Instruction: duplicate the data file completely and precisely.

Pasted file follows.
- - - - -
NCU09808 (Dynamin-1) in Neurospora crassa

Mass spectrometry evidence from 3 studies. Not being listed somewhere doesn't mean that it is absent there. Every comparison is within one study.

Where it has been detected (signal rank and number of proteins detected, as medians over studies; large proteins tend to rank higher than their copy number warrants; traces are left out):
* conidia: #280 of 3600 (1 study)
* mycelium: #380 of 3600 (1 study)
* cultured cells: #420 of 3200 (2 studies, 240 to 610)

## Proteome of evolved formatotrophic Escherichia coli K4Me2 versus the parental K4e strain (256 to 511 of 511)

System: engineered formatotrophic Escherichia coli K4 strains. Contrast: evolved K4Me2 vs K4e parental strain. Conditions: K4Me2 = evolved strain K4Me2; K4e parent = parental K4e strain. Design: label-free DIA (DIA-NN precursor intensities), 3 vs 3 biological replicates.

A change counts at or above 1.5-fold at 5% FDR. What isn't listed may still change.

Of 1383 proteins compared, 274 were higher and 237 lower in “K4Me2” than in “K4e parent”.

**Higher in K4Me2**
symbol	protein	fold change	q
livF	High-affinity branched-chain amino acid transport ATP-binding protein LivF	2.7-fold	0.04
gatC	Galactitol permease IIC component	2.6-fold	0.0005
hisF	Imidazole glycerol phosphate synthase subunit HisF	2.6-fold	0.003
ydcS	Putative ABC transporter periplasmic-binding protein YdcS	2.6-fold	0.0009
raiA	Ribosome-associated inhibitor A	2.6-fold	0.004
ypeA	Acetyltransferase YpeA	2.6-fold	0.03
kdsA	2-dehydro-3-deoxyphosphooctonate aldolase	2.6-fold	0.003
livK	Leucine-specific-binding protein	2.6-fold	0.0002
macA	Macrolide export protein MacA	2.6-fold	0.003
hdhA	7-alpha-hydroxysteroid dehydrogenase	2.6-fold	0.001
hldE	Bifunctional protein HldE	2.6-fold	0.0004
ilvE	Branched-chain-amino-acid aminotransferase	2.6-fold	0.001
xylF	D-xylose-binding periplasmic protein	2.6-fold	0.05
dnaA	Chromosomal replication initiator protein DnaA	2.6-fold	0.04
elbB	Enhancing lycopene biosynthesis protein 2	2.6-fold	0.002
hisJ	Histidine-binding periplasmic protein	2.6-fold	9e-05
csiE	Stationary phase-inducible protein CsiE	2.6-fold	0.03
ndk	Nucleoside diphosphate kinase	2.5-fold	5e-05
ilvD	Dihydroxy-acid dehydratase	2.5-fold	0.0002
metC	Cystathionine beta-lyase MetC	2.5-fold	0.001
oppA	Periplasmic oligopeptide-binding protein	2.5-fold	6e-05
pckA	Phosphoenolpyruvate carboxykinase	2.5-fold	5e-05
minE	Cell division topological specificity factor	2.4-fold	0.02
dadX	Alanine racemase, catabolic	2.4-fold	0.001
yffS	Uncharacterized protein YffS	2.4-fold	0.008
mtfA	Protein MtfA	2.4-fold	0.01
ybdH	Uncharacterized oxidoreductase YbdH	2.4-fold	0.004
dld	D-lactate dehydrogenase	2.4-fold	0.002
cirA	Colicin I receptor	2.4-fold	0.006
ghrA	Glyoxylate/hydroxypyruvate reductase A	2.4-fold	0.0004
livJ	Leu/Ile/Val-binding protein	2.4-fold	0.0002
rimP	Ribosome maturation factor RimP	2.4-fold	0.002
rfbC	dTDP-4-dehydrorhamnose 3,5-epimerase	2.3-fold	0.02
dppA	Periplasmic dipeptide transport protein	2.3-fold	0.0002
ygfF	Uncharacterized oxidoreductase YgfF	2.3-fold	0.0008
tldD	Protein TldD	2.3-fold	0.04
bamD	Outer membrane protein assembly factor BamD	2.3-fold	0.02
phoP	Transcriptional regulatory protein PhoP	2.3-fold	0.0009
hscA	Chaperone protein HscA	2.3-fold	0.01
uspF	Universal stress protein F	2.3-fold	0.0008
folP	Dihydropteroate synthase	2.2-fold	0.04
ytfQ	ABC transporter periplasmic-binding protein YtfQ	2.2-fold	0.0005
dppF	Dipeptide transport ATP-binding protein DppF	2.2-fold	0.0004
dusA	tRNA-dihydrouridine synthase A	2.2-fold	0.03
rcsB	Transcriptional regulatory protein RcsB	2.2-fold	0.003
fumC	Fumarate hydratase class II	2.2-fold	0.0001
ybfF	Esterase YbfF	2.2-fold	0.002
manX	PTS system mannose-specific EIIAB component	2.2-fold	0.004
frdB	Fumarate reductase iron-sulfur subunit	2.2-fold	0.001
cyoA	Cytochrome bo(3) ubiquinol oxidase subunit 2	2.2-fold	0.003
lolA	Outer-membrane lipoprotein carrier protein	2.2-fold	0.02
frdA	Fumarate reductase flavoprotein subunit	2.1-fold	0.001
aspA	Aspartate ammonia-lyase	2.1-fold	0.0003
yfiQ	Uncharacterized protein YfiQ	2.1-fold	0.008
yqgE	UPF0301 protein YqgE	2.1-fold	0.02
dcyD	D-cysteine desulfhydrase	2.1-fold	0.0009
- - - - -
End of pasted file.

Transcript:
NCU09808 (Dynamin-1) in Neurospora crassa

Mass spectrometry evidence from 3 studies. Not being listed somewhere doesn't mean that it is absent there. Every comparison is within one study.

Where it has been detected (signal rank and number of proteins detected, as medians over studies; large proteins tend to rank higher than their copy number warrants; traces are left out):
* conidia: #280 of 3600 (1 study)
* mycelium: #380 of 3600 (1 study)
* cultured cells: #420 of 3200 (2 studies, 240 to 610)

## Proteome of evolved formatotrophic Escherichia coli K4Me2 versus the parental K4e strain (256 to 511 of 511)

System: engineered formatotrophic Escherichia coli K4 strains. Contrast: evolved K4Me2 vs K4e parental strain. Conditions: K4Me2 = evolved strain K4Me2; K4e parent = parental K4e strain. Design: label-free DIA (DIA-NN precursor intensities), 3 vs 3 biological replicates.

A change counts at or above 1.5-fold at 5% FDR. What isn't listed may still change.

Of 1383 proteins compared, 274 were higher and 237 lower in “K4Me2” than in “K4e parent”.

**Higher in K4Me2**
symbol	protein	fold change	q
livF	High-affinity branched-chain amino acid transport ATP-binding protein LivF	2.7-fold	0.04
gatC	Galactitol permease IIC component	2.6-fold	0.0005
hisF	Imidazole glycerol phosphate synthase subunit HisF	2.6-fold	0.003
ydcS	Putative ABC transporter periplasmic-binding protein YdcS	2.6-fold	0.0009
raiA	Ribosome-associated inhibitor A	2.6-fold	0.004
ypeA	Acetyltransferase YpeA	2.6-fold	0.03
kdsA	2-dehydro-3-deoxyphosphooctonate aldolase	2.6-fold	0.003
livK	Leucine-specific-binding protein	2.6-fold	0.0002
macA	Macrolide export protein MacA	2.6-fold	0.003
hdhA	7-alpha-hydroxysteroid dehydrogenase	2.6-fold	0.001
hldE	Bifunctional protein HldE	2.6-fold	0.0004
ilvE	Branched-chain-amino-acid aminotransferase	2.6-fold	0.001
xylF	D-xylose-binding periplasmic protein	2.6-fold	0.05
dnaA	Chromosomal replication initiator protein DnaA	2.6-fold	0.04
elbB	Enhancing lycopene biosynthesis protein 2	2.6-fold	0.002
hisJ	Histidine-binding periplasmic protein	2.6-fold	9e-05
csiE	Stationary phase-inducible protein CsiE	2.6-fold	0.03
ndk	Nucleoside diphosphate kinase	2.5-fold	5e-05
ilvD	Dihydroxy-acid dehydratase	2.5-fold	0.0002
metC	Cystathionine beta-lyase MetC	2.5-fold	0.001
oppA	Periplasmic oligopeptide-binding protein	2.5-fold	6e-05
pckA	Phosphoenolpyruvate carboxykinase	2.5-fold	5e-05
minE	Cell division topological specificity factor	2.4-fold	0.02
dadX	Alanine racemase, catabolic	2.4-fold	0.001
yffS	Uncharacterized protein YffS	2.4-fold	0.008
mtfA	Protein MtfA	2.4-fold	0.01
ybdH	Uncharacterized oxidoreductase YbdH	2.4-fold	0.004
dld	D-lactate dehydrogenase	2.4-fold	0.002
cirA	Colicin I receptor	2.4-fold	0.006
ghrA	Glyoxylate/hydroxypyruvate reductase A	2.4-fold	0.0004
livJ	Leu/Ile/Val-binding protein	2.4-fold	0.0002
rimP	Ribosome maturation factor RimP	2.4-fold	0.002
rfbC	dTDP-4-dehydrorhamnose 3,5-epimerase	2.3-fold	0.02
dppA	Periplasmic dipeptide transport protein	2.3-fold	0.0002
ygfF	Uncharacterized oxidoreductase YgfF	2.3-fold	0.0008
tldD	Protein TldD	2.3-fold	0.04
bamD	Outer membrane protein assembly factor BamD	2.3-fold	0.02
phoP	Transcriptional regulatory protein PhoP	2.3-fold	0.0009
hscA	Chaperone protein HscA	2.3-fold	0.01
uspF	Universal stress protein F	2.3-fold	0.0008
folP	Dihydropteroate synthase	2.2-fold	0.04
ytfQ	ABC transporter periplasmic-binding protein YtfQ	2.2-fold	0.0005
dppF	Dipeptide transport ATP-binding protein DppF	2.2-fold	0.0004
dusA	tRNA-dihydrouridine synthase A	2.2-fold	0.03
rcsB	Transcriptional regulatory protein RcsB	2.2-fold	0.003
fumC	Fumarate hydratase class II	2.2-fold	0.0001
ybfF	Esterase YbfF	2.2-fold	0.002
manX	PTS system mannose-specific EIIAB component	2.2-fold	0.004
frdB	Fumarate reductase iron-sulfur subunit	2.2-fold	0.001
cyoA	Cytochrome bo(3) ubiquinol oxidase subunit 2	2.2-fold	0.003
lolA	Outer-membrane lipoprotein carrier protein	2.2-fold	0.02
frdA	Fumarate reductase flavoprotein subunit	2.1-fold	0.001
aspA	Aspartate ammonia-lyase	2.1-fold	0.0003
yfiQ	Uncharacterized protein YfiQ	2.1-fold	0.008
yqgE	UPF0301 protein YqgE	2.1-fold	0.02
dcyD	D-cysteine desulfhydrase	2.1-fold	0.0009